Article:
Wages, Bonuses and Appropriation of Profit in the Financial Industry
- Day 60 Occupy Wall Street November 15 2011 by David Shankbone
Olivier Godechot is codirector of MaxPo, Sociology Professor at Sciences Po and Research Professor at CNRS publishes Wages, Bonuses and Appropriation of Profit in the Financial Industry (Routledge) in which he provides an in-depth inquiry into the bonus system.
Drawing on examples from France, the City and Wall Street, it explains how and why workers in the financial industry can receive such large bonuses. The book examines issues around incentives, morality and wealth-sharing among employees, including the rise of "the working rich" – those who have benefited the most from the high wages and large bonuses on offer to some employees. These people have achieved wealth through their work thanks to new forms of exploitation in our ever-more dematerialised economy. This book shows how the most mobile employees holding the most mobile assets can exploit the most immobile stakeholders. In a world where inequalities are rising sharply, this book is therefore an important study of one of the key contemporary issues.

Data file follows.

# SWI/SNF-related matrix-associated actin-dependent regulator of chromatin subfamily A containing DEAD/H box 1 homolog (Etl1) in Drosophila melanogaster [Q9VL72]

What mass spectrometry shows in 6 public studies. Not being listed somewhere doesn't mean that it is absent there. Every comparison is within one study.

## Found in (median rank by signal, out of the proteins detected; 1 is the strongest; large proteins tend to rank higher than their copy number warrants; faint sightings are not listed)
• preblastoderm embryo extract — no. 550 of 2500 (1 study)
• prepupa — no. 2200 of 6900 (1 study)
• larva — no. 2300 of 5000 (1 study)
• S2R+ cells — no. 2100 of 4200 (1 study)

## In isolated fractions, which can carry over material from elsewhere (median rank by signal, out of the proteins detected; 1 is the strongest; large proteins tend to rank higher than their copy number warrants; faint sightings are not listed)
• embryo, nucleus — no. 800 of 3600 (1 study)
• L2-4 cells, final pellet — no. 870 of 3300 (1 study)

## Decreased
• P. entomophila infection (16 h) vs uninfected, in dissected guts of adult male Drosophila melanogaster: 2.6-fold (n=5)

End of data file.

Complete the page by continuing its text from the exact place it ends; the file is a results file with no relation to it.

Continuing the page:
What do you mean by “financialization” and why is it important?
Olivier Godechot: The concept of financialization is multi-dimensional. It can refer to the growth of the financial sector as a whole, or of financial market activities only, or go beyond the finance sector to the financialization of non-financial institutions, firms or households. I show that when measured through its impact on inequality, financialization is primarily a phenomenon of marketization, which I propose to define as the increase in social activity devoted to trade in securities on financial markets. Contrary to previous scholarship inspired by Marxist or heterodox economics, which generally focused on macro-social mechanisms in terms of financial regimes, power resources, and global bargaining power, I try to go further by pinning down the precise mechanisms at stake within the financial labor market.